Searching over 5,500,000 cases.


searching
Buy This Entire Record For $7.95

Download the entire decision to receive the complete text, official citation,
docket number, dissents and concurrences, and footnotes for this case.

Learn more about what you receive with purchase of this case.

Butler v. Onyejie

United States District Court, E.D. California

March 31, 2014

PERRY C. BUTLER, Plaintiff,
v.
DR. O. ONYEJIE, et al., Defendants.

ORDER DENYING DEFENDANTS MOTION FOR RECONSIDERATION (ECF No. 80)

MICHAEL J. SENG, Magistrate Judge.

I. PROCEDURAL HISTORY

Plaintiff Perry C. Butler, a former state prisoner proceeding pro se and in forma pauperis, filed this civil rights action pursuant to 42 U.S.C. ยง 1983 on April 5, 2011. (ECF No. 3.) The action proceeds on Plaintiffs First Amended Complaint against Defendant Onyejie for deliberate indifference to serious medical need in violation of the Eighth amendment. (ECF No. 16.)

The parties filed cross-motions for summary judgment and various supporting documents and motions. (ECF Nos. 37-9, 43, 47-51, 54-60, 62-3, 69-72, and 76.) The Court denied the summary judgment motions, resolved ancillary filings, and set this matter for jury trial. (ECF No. 77.) On February 19, 2014, Defendant filed a motion for reconsideration of the Courts order denying summary judgment. (ECF No. 80.) Plaintiff did not file a response. The motion is deemed submitted pursuant to Local Rule 230(g).

II. LEGAL STANDARD

Federal Rule of Civil Procedure 60(b)(6) allows the Court to relieve a party from an order for any reason that justifies relief. Rule 60(b)(6) "is to be used sparingly as an equitable remedy to prevent manifest injustice and is to be utilized only where extraordinary circumstances..." exist. Harvest v. Castro , 531 F.3d 737, 749 (9th Cir. 2008) (internal quotations marks and citation omitted).

"A motion for reconsideration should not be granted, absent highly unusual circumstances, unless the... court is presented with newly discovered evidence, committed clear error, or if there is an intervening change in the controlling law, " Marlyn Nutraceuticals, Inc. v. Mucos Pharma GmbH & Co. , 571 F.3d 873, 880 (9th Cir. 2009), and "[a] party seeking reconsideration must show more than a disagreement with the [c]ourt's decision, and recapitulation..." of that which was already considered by the court in rendering its decision. U.S. v. Westlands Water Dist. , 134 F.Supp.2d 1111, 1131 (E.D. Cal. 2001). When filing a motion for reconsideration, Local Rule 230(j) requires a party to show the "new or different facts or circumstances are claimed to exist which did not exist or were not shown upon such prior motion, or what other grounds exist for the motion...."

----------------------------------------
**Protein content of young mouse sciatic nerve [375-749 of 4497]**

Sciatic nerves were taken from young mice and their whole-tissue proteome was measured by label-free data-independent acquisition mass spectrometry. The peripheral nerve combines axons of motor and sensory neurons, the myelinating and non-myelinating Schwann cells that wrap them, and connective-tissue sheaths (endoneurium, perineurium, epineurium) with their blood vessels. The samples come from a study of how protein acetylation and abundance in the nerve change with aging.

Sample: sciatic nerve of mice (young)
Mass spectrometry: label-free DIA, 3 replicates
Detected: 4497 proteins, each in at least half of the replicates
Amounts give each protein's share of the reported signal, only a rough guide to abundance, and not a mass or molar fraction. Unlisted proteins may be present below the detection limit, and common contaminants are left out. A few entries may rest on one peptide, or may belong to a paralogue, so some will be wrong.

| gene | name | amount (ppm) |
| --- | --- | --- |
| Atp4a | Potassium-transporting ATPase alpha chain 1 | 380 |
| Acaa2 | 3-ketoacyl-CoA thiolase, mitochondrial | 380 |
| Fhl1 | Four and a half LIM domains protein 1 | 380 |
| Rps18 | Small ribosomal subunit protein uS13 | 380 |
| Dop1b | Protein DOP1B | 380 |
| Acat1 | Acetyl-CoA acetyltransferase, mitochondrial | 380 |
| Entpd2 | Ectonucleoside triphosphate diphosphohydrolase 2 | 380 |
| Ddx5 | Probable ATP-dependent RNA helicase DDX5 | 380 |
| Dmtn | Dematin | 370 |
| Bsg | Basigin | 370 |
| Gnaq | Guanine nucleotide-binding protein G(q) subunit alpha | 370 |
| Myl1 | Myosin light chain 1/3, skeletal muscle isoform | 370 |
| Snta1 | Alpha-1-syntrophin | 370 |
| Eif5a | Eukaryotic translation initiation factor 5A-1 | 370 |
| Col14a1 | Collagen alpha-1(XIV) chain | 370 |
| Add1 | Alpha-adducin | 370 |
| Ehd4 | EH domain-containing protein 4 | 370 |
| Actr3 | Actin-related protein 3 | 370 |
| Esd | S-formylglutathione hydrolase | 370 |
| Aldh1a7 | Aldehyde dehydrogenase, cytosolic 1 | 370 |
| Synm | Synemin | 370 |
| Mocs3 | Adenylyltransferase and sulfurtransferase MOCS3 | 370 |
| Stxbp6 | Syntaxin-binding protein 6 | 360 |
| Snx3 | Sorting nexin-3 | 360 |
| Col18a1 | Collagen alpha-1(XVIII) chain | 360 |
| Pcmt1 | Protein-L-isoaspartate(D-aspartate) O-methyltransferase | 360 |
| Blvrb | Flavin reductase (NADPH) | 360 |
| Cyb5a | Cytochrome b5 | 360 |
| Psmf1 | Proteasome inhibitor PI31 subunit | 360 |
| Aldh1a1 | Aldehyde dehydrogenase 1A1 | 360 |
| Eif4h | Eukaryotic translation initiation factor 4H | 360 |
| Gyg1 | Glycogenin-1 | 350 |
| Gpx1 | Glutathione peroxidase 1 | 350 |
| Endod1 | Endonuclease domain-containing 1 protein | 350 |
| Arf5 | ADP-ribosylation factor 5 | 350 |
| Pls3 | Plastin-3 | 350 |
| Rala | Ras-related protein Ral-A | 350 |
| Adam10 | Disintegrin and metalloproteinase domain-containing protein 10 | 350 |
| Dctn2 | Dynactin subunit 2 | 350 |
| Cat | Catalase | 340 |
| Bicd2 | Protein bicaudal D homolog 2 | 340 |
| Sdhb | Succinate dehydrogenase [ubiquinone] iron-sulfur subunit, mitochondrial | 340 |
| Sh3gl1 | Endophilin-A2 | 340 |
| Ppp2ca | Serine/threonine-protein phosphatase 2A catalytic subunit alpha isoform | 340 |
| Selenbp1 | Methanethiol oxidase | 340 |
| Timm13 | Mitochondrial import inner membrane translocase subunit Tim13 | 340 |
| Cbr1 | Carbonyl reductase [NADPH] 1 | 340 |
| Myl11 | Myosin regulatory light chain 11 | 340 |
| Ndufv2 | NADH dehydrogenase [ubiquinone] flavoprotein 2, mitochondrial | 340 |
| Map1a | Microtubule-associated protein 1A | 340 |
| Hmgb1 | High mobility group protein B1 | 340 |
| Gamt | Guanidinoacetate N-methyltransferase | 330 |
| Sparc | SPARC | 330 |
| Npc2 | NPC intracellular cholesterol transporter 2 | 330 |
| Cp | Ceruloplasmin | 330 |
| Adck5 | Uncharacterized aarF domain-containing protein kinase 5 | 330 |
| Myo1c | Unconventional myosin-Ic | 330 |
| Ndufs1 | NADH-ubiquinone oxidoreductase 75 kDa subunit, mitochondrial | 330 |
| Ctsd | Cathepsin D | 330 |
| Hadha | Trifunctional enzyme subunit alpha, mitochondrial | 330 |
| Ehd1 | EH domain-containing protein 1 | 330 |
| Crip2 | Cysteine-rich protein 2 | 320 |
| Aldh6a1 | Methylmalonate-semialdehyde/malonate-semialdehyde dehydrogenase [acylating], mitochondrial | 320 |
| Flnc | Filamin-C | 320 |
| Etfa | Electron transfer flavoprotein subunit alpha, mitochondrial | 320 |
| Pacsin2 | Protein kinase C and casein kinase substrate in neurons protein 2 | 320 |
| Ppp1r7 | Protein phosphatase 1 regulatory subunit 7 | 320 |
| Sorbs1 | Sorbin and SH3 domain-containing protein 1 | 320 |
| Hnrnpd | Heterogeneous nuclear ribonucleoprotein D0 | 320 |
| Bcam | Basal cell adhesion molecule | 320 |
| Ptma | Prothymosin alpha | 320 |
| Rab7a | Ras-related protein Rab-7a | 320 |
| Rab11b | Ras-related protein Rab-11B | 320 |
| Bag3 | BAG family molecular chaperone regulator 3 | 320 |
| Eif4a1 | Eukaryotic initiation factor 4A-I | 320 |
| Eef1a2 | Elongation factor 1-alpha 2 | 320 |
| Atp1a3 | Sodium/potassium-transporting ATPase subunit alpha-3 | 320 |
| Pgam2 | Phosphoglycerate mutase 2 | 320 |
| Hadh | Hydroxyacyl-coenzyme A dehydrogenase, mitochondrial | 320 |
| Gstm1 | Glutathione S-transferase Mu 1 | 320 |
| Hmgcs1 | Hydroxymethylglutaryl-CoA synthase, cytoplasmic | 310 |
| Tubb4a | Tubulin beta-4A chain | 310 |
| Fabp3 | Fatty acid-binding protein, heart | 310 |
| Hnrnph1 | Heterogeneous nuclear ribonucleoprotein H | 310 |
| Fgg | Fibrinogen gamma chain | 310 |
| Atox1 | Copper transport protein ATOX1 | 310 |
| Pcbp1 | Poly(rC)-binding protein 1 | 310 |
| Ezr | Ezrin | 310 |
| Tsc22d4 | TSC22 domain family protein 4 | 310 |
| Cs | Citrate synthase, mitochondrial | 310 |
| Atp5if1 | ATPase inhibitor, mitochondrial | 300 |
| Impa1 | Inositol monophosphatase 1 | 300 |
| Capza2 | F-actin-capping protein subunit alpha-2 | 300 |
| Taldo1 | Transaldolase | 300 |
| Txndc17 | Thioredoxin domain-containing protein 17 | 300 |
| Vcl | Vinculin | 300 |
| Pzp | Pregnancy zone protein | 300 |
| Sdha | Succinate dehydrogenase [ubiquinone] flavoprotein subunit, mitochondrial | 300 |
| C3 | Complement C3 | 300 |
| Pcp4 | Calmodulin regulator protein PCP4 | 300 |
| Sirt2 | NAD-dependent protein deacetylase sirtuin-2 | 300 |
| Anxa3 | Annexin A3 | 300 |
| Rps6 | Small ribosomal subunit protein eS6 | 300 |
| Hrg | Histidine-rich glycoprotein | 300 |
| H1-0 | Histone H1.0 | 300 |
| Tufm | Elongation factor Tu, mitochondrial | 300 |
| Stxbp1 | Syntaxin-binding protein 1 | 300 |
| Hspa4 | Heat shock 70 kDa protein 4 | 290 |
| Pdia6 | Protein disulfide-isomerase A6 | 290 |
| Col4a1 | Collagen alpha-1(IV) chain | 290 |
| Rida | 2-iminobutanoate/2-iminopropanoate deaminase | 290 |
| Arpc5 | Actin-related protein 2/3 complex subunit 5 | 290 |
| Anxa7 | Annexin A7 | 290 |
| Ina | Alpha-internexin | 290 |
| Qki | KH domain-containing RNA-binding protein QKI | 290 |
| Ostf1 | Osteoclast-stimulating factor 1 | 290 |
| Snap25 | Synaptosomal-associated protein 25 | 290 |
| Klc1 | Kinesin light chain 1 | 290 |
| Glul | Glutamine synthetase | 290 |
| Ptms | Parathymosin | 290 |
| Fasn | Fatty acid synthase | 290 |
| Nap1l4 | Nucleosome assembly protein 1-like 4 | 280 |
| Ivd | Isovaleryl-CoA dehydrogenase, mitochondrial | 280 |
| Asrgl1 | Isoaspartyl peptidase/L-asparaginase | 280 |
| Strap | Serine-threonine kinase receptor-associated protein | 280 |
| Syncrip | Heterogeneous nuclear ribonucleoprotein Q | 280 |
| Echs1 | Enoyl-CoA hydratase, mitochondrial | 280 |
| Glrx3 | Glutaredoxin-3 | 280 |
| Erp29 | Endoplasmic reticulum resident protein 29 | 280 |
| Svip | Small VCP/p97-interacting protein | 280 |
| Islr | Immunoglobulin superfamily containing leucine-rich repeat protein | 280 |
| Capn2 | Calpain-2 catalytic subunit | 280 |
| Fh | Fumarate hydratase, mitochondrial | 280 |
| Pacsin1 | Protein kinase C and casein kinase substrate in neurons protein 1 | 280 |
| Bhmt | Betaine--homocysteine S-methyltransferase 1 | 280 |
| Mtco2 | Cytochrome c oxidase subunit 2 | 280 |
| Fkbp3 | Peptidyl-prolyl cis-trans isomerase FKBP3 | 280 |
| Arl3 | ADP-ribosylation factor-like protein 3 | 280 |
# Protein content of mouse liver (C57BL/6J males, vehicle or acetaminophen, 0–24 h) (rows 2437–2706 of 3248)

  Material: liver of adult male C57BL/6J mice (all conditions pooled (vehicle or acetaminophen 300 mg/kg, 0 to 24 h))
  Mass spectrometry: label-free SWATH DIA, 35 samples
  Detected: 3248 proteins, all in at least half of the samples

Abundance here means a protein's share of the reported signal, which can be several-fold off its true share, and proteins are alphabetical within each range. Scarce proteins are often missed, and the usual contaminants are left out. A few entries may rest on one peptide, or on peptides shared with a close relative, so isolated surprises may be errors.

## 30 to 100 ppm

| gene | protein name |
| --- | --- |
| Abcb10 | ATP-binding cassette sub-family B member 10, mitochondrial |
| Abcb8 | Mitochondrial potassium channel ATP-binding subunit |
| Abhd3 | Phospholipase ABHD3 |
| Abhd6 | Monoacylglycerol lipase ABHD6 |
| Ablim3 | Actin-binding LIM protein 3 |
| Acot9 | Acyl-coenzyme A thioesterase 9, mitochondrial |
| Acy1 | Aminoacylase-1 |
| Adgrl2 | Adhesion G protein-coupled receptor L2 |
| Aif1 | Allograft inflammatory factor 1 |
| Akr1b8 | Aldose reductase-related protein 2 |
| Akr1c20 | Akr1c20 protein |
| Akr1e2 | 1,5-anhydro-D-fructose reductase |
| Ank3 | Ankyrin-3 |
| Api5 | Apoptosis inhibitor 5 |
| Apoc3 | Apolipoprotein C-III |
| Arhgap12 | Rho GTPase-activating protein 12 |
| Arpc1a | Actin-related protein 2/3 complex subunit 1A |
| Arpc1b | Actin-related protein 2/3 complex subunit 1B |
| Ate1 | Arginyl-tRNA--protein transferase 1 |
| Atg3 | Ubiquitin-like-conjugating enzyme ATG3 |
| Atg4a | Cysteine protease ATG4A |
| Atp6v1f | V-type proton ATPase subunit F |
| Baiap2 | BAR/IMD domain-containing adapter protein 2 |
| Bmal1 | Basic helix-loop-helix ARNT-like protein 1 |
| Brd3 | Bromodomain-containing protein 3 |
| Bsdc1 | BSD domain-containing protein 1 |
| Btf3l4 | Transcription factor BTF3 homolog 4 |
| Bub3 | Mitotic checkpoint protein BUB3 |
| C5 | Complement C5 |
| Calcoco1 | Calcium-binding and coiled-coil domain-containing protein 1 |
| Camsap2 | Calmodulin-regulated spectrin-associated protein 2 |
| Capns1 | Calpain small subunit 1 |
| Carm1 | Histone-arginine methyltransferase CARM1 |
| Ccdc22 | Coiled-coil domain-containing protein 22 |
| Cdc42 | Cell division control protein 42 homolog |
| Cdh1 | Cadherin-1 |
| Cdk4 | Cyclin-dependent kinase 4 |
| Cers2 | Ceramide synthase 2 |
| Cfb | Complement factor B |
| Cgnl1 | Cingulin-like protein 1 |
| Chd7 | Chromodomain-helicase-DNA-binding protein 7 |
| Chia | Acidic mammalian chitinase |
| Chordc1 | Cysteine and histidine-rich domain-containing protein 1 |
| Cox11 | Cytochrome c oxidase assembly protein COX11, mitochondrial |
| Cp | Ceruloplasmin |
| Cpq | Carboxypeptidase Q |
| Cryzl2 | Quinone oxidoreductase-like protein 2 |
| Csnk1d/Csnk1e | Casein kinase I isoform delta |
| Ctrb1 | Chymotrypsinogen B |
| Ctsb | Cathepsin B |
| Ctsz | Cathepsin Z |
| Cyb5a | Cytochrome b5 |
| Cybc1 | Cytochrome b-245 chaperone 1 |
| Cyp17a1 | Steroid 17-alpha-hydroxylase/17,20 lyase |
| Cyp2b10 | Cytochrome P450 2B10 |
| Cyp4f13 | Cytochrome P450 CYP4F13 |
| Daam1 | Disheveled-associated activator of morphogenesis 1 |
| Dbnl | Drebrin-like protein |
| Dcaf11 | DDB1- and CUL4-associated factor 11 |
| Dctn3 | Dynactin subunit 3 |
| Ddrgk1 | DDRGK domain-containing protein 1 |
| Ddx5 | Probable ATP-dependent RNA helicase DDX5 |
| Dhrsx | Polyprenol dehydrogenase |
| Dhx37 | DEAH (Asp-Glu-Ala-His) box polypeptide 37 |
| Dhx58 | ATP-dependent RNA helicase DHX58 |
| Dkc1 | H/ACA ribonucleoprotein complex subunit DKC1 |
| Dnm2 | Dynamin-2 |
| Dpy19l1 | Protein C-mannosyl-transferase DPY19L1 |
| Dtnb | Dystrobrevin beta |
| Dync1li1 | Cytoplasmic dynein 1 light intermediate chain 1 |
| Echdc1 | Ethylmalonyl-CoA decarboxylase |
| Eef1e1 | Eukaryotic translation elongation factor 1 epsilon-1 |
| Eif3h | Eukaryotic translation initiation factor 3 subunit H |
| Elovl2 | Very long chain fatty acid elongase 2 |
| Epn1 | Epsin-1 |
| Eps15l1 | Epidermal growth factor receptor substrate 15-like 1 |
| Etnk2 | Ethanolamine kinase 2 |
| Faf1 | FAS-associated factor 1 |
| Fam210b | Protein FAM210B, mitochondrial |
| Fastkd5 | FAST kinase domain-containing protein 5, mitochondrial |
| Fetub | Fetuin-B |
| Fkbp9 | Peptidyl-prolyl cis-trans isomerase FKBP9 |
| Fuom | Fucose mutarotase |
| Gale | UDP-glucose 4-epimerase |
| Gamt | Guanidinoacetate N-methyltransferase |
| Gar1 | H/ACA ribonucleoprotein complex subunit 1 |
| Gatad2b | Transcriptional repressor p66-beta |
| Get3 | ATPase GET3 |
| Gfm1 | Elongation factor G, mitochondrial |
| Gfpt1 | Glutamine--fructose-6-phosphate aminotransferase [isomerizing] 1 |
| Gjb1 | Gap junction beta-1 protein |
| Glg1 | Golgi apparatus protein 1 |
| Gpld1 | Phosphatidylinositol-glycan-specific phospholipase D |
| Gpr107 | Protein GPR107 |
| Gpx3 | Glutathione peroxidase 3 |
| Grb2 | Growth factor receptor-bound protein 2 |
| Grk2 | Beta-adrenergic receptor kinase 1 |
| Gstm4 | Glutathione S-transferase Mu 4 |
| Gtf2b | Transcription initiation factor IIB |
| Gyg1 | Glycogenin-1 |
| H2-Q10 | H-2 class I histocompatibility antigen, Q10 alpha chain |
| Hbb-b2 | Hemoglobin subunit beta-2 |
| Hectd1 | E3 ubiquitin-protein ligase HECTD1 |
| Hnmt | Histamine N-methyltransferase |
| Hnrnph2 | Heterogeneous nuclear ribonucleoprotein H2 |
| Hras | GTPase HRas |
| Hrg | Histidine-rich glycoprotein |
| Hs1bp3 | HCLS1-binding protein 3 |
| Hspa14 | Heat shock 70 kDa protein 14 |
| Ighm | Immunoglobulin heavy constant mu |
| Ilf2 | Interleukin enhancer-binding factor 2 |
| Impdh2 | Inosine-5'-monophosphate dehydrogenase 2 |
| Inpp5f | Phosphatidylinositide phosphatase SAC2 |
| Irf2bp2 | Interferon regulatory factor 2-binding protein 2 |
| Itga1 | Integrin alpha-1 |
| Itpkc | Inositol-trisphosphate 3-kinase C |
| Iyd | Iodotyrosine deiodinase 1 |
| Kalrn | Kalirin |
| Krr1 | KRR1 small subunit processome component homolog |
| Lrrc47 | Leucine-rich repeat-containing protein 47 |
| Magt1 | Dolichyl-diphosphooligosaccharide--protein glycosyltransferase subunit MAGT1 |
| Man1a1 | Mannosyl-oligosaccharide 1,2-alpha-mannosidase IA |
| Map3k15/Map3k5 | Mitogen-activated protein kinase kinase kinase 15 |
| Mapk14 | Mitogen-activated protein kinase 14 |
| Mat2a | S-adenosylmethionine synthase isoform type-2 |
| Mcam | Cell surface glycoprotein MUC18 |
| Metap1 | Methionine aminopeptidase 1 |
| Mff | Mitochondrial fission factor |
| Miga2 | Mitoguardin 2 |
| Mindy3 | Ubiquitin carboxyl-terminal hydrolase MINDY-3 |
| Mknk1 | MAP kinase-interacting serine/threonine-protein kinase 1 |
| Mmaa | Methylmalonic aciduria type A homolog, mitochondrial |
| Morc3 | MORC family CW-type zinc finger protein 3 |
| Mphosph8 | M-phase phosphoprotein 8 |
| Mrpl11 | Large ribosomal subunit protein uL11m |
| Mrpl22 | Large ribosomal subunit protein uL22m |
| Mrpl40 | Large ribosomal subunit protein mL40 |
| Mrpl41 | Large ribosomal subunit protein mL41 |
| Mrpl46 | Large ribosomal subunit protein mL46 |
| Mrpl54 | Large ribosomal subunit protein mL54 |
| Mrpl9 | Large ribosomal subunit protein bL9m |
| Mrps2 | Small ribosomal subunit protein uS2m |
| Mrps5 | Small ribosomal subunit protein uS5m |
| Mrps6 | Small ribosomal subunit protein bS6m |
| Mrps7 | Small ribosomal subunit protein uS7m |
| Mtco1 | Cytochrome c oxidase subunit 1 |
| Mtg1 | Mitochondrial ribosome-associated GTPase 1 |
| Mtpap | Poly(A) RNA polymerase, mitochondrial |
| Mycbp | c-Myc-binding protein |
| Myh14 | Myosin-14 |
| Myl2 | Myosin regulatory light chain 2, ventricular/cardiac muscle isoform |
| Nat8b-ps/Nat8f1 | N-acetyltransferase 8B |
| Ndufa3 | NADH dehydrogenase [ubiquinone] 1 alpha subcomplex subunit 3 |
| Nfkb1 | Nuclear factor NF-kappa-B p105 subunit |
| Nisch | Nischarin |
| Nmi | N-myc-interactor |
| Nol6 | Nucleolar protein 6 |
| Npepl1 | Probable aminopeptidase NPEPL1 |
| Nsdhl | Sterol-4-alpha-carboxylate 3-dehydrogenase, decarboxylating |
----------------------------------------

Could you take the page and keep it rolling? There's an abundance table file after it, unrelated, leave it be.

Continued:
III. DISCUSSION

In his motion for reconsideration, Defendant contends that the Court made several manifest errors of law or fact that warrant reconsideration of its decision to deny summary judgment. Defendant argues that the Court erroneously based its decision, in part, on factual disputes not raised by the parties, Plaintiffs self-serving and uncorroborated declaration attributing improper motives to Defendant, and materials outside the record. The motion also contends that the Court failed to properly analyze Defendants qualified immunity defense.

A. Disputed Issue of Fact Created by the Court

This case raises issues regarding the nature of medical care provided by Defendant to Plaintiff in May 2010 and thereafter. However, documents in Plaintiffs records show that Plaintiff had first submitted a request for medical care for ear symptoms approximately eight months before being treated by Defendant in May 2010. In denying summary judgment, the Court observed that the parties did not dispute that Plaintiff had sought medical treatment for his ear symptoms in September of 2009. The Court also determined that summary judgment was inappropriate in part because there was an issue as to whether Defendant took Plaintiffs medical history into account in treating Plaintiff in and after May 2010 and whether a failure to do so reflected deliberate indifference.

Defendant argues that the issue of his alleged failure to review Plaintiffs medical records was not raised by Plaintiff. The Court disagrees. Plaintiff alleged that he submitted a health care service request in September 2009 complaining of pain in his throat and ears. (ECF No. 37 at 12.) That health care service request was attached as an exhibit to Plaintiffs summary judgment motion. (ECF No. 39 at 12.) Part of Plaintiffs Eighth Amendment claim is that Defendant delayed a referral to an Ear, Nose, and Throat (ENT) specialist and thereby was deliberately indifferent to his serious medical needs. (ECF No. 37 at 13.) Plaintiff repeatedly refers to the September 2009 request for care to demonstrate the severity of his medical need and to show that Defendant acted knowingly because that request was a part of Plaintiffs records. How Defendant chose to treat Plaintiff in light of his medical record was raised by Plaintiff and is a material dispute unresolved by the parties' motions.

B. Defendant's Motive

The Court also found a genuine issue of material fact regarding Defendants motive in denying Plaintiffs request for referral to an ENT specialist. Plaintiff claimed that Defendant said "it did not make any sense to waste the state[]s money sending Plaintiff to an ENT because he could treat Plaintiff for the infection himself." (ECF No. 37 at 12.) Defendant denied the statement. The Court believes that if such a statement were made it could be interpreted by the finder of fact to suggest an improper ...


Buy This Entire Record For $7.95

Download the entire decision to receive the complete text, official citation,
docket number, dissents and concurrences, and footnotes for this case.

Learn more about what you receive with purchase of this case.